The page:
OAKLAND, Calif. – The Twins made what they determined was a good baseball move late Tuesday night, returning Royce Lewis to minors for more repetitions. Their reasoning is that with Carlos Correa back in the lineup, Lewis would not see enough consistent playing time at shortstop after 2½ years off to justify staying in the majors.
But thoughtful decisions are not always received as such in the clubhouse. And the quietest post-game atmosphere of the season, which was the case on Tuesday, would suggest this one didn’t land.
Not only did the players have to absorb a tough three-point loss on the field, but they were also shocked to discover that Lewis was returning to Triple-A St. Paul despite having a stellar start to his major league career. That Lewis was a capable backup during his 11-game stint, batting .308/.325/.564 in 40 plate appearances while playing a smooth defensive shortstop, hasn’t been lost on his teammates.
“Royce played very well,” Correa said Wednesday morning. “He’s been one of the best players on the pitch since he’s been in place. So yes, it was kind of a surprise. He’s just been so electric, so good during that time with us. …
“You’ve seen the clubhouse, you’ve seen the vibe. This will tell you what you need to know.
On Wednesday morning, Twins players publicly and privately expressed their disappointment with the decision to demote Lewis. It’s not a mutiny, it’s far from it. Players have become accustomed to the concept that baseball is a business and tough decisions are commonplace.
But that doesn’t mean they have to like him either, although Lewis could return to the team soon.
Central gardener Byron Buxton didn’t seem as surprised by the decision. But Buxton said Lewis’ presence in the clubhouse will be missed by the Twins.
“He’s a great player,” Buxton said. “He brought the energy you expect from a player every day. Obviously it wasn’t in a good mood here. But we all understand what’s going on and what the bigger picture is. is more a matter of professional moving.
After sitting down with Lewis and offering words of encouragement on Tuesday, Correa caught up with Twins manager Rocco Baldelli. He wanted to hear the team’s justification.
Baldelli and the Twins believe that Lewis just needs to play every day. After sitting out in 2020 like the rest of Minor League Baseball, Lewis missed the entire 2021 season with a torn anterior cruciate ligament. He has racked up all 147 plate appearances since being named Arizona Fall League Most Valuable Player.
— Bally Sports North (@BallySportsNOR) May 8, 2022
Given his early performances at Triple A and the majors, the Twins now realize more than ever that Lewis is their shortstop of the future. They want him ready to take over in 2023 if Correa opts out of his three-year, $105.3 million contract. But Baldelli is also aware that his players could be moved by the decision.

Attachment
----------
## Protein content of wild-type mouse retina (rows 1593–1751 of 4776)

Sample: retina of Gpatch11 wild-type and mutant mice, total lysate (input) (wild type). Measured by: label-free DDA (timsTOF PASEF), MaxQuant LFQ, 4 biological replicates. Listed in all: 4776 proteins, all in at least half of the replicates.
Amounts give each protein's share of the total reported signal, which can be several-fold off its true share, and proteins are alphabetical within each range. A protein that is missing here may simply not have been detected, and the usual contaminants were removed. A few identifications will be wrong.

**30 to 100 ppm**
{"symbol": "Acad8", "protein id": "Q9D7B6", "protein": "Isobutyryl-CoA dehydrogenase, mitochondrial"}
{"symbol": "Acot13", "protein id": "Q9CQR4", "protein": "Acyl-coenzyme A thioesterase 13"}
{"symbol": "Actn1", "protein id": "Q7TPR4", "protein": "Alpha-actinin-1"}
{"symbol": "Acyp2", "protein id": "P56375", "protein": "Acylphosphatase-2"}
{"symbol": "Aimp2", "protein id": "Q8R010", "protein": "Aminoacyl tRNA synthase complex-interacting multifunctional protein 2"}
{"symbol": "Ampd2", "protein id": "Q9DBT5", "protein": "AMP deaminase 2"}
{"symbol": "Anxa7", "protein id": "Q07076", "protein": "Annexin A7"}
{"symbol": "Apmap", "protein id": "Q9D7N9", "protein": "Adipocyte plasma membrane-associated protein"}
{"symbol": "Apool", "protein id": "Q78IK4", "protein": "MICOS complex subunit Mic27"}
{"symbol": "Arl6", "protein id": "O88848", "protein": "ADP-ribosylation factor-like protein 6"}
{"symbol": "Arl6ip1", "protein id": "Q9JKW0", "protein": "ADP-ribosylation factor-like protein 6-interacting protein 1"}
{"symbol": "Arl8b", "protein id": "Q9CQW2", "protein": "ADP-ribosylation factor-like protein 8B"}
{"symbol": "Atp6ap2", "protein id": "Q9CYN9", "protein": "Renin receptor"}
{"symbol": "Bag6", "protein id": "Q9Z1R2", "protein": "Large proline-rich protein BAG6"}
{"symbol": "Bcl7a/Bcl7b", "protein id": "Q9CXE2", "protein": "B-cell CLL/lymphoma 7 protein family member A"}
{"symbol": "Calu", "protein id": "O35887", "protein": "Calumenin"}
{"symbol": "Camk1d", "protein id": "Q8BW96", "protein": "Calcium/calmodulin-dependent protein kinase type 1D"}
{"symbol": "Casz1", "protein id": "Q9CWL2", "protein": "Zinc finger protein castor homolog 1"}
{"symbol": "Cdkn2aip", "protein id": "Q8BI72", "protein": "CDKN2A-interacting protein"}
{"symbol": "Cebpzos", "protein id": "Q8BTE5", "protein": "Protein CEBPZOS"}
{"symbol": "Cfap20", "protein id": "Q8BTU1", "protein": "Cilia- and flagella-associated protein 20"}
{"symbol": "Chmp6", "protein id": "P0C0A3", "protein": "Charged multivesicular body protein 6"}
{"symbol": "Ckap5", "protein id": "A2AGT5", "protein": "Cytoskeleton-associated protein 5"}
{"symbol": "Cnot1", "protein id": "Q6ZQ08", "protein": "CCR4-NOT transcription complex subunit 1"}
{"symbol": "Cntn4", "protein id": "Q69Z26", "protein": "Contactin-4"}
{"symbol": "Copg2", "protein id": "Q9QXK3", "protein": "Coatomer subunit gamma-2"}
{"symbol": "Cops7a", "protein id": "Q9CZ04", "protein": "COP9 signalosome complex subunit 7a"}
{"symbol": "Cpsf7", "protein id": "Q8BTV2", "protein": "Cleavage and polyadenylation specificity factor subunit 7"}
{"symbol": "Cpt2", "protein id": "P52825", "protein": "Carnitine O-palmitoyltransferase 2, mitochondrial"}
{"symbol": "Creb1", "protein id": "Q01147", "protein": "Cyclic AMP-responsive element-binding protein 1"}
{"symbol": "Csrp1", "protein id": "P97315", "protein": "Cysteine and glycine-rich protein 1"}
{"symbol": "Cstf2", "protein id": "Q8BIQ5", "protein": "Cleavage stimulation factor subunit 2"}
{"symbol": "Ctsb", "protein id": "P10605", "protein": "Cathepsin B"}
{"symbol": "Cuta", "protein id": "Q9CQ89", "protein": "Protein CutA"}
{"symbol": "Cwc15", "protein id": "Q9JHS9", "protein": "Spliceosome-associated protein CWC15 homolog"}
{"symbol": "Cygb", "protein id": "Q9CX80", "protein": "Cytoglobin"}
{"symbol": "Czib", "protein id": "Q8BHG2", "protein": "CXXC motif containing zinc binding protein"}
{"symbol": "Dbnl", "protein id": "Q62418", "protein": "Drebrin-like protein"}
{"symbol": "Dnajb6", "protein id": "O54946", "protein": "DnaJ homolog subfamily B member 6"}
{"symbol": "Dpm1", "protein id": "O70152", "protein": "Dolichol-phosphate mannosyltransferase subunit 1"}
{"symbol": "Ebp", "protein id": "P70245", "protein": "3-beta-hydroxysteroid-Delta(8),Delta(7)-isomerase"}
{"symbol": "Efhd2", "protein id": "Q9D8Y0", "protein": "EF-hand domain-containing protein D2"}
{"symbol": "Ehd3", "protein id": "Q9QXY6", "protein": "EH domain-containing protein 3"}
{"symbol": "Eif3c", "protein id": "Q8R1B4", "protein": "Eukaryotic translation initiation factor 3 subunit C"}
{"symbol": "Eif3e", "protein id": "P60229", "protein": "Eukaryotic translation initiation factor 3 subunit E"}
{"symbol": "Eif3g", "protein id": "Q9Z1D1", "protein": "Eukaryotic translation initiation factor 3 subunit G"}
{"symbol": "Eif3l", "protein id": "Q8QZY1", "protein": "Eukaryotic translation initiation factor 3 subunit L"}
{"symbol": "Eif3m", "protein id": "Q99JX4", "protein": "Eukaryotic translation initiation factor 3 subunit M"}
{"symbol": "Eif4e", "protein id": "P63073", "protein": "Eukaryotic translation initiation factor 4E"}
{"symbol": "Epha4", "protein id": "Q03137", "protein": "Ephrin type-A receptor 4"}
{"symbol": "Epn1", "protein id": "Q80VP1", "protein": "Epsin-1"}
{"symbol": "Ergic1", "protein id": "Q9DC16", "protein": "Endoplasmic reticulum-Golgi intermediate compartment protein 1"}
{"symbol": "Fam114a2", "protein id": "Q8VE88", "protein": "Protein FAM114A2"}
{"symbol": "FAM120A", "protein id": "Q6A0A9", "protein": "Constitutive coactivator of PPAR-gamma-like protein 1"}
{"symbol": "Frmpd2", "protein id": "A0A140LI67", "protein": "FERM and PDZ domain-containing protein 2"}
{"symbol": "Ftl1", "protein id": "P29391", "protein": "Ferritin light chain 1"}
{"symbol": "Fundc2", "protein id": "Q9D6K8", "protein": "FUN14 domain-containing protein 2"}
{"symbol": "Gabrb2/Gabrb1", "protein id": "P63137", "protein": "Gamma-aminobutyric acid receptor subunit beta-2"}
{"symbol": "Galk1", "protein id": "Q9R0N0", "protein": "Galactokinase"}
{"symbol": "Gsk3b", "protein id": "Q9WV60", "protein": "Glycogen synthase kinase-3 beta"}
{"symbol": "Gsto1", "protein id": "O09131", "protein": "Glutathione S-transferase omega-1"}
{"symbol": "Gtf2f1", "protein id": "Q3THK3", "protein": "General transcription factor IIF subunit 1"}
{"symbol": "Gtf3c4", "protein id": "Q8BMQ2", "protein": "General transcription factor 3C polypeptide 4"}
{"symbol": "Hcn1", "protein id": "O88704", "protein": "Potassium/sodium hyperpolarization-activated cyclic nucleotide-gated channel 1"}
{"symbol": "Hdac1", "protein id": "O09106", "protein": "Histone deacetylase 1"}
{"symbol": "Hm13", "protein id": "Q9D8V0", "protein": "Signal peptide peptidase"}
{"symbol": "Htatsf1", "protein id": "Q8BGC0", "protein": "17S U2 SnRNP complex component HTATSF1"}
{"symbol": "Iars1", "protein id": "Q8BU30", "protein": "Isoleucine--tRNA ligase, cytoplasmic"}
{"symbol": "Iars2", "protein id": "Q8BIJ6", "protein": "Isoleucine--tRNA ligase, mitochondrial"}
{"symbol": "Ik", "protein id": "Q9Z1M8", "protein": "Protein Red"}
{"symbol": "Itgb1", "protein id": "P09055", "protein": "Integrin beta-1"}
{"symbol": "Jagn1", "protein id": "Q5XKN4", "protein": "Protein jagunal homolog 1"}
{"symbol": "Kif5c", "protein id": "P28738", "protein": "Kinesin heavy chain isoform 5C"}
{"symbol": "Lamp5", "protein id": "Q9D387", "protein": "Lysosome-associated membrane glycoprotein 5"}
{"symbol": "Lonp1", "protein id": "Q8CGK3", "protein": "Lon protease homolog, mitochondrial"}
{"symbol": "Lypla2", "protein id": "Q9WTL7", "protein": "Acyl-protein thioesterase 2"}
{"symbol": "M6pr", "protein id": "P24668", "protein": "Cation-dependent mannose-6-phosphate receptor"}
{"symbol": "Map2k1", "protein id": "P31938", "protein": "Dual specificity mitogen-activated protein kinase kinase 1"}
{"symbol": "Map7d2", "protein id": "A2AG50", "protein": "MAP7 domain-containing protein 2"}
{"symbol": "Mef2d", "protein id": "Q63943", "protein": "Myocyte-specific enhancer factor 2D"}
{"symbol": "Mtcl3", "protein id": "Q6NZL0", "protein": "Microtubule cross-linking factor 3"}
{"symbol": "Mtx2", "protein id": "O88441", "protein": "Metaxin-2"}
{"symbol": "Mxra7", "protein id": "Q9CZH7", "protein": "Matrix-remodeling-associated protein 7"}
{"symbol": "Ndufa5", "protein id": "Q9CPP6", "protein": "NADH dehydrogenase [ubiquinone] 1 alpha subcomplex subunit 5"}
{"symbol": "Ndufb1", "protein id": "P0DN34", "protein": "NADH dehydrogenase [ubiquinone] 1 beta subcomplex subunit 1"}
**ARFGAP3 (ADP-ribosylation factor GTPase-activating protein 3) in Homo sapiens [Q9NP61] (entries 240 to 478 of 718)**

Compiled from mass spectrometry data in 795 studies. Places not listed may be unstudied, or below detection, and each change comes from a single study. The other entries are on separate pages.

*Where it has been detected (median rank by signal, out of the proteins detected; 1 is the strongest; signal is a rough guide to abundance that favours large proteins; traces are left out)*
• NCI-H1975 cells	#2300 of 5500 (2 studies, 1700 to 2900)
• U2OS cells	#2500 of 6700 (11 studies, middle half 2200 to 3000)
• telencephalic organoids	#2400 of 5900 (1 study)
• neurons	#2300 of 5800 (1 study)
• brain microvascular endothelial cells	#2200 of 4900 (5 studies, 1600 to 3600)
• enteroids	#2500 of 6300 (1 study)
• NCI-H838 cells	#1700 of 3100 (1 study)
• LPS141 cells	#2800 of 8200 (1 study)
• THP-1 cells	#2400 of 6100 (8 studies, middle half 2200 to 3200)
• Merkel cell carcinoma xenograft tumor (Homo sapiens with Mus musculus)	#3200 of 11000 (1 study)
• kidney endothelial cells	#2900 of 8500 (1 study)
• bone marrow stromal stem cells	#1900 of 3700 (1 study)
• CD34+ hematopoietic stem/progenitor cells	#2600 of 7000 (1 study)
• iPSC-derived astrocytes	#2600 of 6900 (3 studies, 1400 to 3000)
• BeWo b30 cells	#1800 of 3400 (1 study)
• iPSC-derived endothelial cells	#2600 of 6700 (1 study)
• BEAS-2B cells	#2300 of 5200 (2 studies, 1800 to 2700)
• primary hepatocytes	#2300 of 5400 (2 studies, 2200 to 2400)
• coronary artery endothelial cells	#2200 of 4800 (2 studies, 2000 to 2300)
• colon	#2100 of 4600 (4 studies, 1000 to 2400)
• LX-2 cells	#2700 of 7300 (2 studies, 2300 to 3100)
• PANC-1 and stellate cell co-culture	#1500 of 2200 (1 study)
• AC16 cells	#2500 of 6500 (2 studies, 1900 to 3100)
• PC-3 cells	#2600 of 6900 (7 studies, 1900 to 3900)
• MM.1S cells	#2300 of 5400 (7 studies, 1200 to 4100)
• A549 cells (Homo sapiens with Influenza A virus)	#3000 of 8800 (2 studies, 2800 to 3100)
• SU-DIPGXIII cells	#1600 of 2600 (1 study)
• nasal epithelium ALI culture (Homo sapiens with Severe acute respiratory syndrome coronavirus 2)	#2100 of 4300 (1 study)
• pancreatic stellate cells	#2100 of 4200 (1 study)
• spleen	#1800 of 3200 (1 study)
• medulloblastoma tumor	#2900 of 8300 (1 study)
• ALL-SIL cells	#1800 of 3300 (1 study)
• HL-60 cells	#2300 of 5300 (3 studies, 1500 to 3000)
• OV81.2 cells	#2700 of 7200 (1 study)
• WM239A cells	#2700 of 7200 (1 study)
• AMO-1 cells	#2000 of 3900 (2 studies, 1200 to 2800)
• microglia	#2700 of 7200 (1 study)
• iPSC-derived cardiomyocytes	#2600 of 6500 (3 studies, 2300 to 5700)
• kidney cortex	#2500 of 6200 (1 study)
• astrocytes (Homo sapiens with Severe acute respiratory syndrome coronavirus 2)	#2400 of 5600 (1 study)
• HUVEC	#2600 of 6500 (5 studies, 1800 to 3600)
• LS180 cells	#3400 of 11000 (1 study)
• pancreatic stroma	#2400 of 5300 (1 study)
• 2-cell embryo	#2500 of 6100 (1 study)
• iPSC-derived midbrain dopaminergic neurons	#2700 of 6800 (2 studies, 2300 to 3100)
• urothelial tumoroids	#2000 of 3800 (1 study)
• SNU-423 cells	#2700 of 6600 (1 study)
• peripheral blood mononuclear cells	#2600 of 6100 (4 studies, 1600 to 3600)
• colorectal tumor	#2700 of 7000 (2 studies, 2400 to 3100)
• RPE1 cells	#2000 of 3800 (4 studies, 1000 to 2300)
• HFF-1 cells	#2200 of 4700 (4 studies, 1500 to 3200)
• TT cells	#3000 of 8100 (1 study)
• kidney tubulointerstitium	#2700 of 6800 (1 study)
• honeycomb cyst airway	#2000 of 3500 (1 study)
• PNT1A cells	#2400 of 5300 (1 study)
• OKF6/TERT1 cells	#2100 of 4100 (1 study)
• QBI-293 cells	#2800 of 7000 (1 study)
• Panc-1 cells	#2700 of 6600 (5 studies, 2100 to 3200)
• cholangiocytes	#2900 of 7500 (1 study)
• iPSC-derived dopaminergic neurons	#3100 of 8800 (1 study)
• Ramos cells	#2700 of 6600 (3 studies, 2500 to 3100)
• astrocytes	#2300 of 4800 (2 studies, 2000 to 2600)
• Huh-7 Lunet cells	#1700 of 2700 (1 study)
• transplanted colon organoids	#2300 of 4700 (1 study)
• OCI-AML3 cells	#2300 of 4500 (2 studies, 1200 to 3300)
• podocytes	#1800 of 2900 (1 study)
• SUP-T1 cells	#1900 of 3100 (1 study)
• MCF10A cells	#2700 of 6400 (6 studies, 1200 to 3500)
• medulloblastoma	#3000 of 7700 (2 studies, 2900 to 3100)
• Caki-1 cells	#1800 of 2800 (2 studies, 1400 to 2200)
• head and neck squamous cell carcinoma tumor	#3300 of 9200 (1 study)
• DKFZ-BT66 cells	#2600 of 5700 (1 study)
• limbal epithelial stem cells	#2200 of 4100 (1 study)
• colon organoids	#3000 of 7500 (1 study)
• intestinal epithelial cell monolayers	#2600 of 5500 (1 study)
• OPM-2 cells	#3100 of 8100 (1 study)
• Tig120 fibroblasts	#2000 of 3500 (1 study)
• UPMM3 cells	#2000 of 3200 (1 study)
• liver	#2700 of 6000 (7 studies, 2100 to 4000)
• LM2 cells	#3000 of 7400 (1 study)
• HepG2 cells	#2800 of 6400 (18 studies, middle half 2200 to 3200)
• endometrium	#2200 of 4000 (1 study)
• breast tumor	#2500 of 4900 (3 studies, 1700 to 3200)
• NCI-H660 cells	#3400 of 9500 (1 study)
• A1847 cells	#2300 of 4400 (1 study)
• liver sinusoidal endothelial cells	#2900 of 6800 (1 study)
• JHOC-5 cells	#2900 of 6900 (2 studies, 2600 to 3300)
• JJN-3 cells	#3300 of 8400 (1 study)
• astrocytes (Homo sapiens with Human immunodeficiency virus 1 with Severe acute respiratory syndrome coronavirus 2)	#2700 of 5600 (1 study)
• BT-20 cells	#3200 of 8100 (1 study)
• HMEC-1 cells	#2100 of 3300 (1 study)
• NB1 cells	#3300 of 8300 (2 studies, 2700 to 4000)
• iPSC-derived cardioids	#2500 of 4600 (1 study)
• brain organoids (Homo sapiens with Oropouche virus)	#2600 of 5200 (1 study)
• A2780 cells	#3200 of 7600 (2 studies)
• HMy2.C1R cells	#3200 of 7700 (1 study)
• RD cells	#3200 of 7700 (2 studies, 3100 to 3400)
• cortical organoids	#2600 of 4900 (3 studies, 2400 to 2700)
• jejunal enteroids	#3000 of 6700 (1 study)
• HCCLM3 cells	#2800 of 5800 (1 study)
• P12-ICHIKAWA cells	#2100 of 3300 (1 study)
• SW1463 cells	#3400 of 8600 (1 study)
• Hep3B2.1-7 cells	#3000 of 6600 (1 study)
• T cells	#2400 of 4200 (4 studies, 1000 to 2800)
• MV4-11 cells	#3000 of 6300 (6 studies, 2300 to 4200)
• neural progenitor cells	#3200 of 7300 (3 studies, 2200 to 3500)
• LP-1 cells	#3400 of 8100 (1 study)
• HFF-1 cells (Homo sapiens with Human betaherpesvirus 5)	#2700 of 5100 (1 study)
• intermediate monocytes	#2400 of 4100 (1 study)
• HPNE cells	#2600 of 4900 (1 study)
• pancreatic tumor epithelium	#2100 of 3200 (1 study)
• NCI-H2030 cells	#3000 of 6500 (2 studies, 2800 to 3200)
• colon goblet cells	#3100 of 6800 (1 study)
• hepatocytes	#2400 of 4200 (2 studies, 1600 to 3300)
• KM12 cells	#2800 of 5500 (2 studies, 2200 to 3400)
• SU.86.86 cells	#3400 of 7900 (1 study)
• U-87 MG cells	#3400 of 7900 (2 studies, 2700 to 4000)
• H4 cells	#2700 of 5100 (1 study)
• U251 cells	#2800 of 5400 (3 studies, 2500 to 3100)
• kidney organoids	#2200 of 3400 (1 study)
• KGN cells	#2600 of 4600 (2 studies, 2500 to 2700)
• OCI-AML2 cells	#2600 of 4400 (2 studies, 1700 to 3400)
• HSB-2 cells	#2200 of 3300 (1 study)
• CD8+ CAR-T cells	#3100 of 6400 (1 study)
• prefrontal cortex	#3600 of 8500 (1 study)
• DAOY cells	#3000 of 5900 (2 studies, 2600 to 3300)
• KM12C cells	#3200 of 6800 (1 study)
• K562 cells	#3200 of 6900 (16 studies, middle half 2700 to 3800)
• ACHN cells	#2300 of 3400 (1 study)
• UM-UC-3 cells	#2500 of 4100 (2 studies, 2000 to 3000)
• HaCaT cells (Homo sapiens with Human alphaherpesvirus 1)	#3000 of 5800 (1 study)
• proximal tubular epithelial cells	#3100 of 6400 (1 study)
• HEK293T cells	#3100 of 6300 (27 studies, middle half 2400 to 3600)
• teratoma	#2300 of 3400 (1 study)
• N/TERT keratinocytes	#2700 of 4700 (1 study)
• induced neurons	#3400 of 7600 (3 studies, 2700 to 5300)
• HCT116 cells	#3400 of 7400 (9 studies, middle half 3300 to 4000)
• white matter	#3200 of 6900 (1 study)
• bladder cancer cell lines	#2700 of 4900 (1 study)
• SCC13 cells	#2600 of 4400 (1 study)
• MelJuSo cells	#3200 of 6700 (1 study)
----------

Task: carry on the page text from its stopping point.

“Any time a guy plays really well like Royce has for us, people want to keep him,” Baldelli said. “It’s quite simple. I don’t think that’s anything crazy to hear. For Royce and for us, he must continue to play. He needs to play every day. He must continue to play at shortstop. He must stand out and continue to progress. He made great progress in a very short time. He’s a very exciting young player, and he’s already proving he can do it at this level. So we just have to keep him alive.
On Wednesday, Baldelli played down the playing time Lewis would see at other positions, suggesting the Twins want him to rack up as many innings as possible at shortstop to clean up his footwork.
They are also aware of Lewis’ aggressiveness at home plate. He walked just once in 40 major league plate appearances. Even so, Lewis didn’t widen his zone and only struck four times.
With Correa back, the Twins are convinced it would be difficult to find Lewis playing time at shortstop. They could find playtime on a plummeting rookie Jose Miranda or asking Lewis to supply second baseman Correa Jorge Polancothird baseman Gio Urshela or team outfielders with days off. He could also occasionally start at the designated hitter.
But a team that loves versatility says that’s not something they’re interested in with Lewis, at least not yet. The organization will occasionally move Lewis to Triple A, but the Twins would rather he do so in a low-pressure environment.
“He hasn’t really made it in multiple positions,” Twins president of baseball operations Derek Falvey said. “We are excited with what he has already shown. He did exceptionally well for a young boy who hasn’t played baseball in a while. This is a huge step in the right direction. We still want him to be a shortstop. We still want this skill to continue to be developed. But we also recognise: let’s put him in Triple A for a while to give him some exposure in other places, move him around some, so he can be ready to contribute in more places this year to us, maybe in the short term. medium term. »
“He’s going back to St. Paul and he’ll be ready when the next opportunity presents itself.” #MNTwins Manager Rocco Baldelli gives his thoughts on Royce Lewis and his potential return. pic.twitter.com/kKj0qdo8eR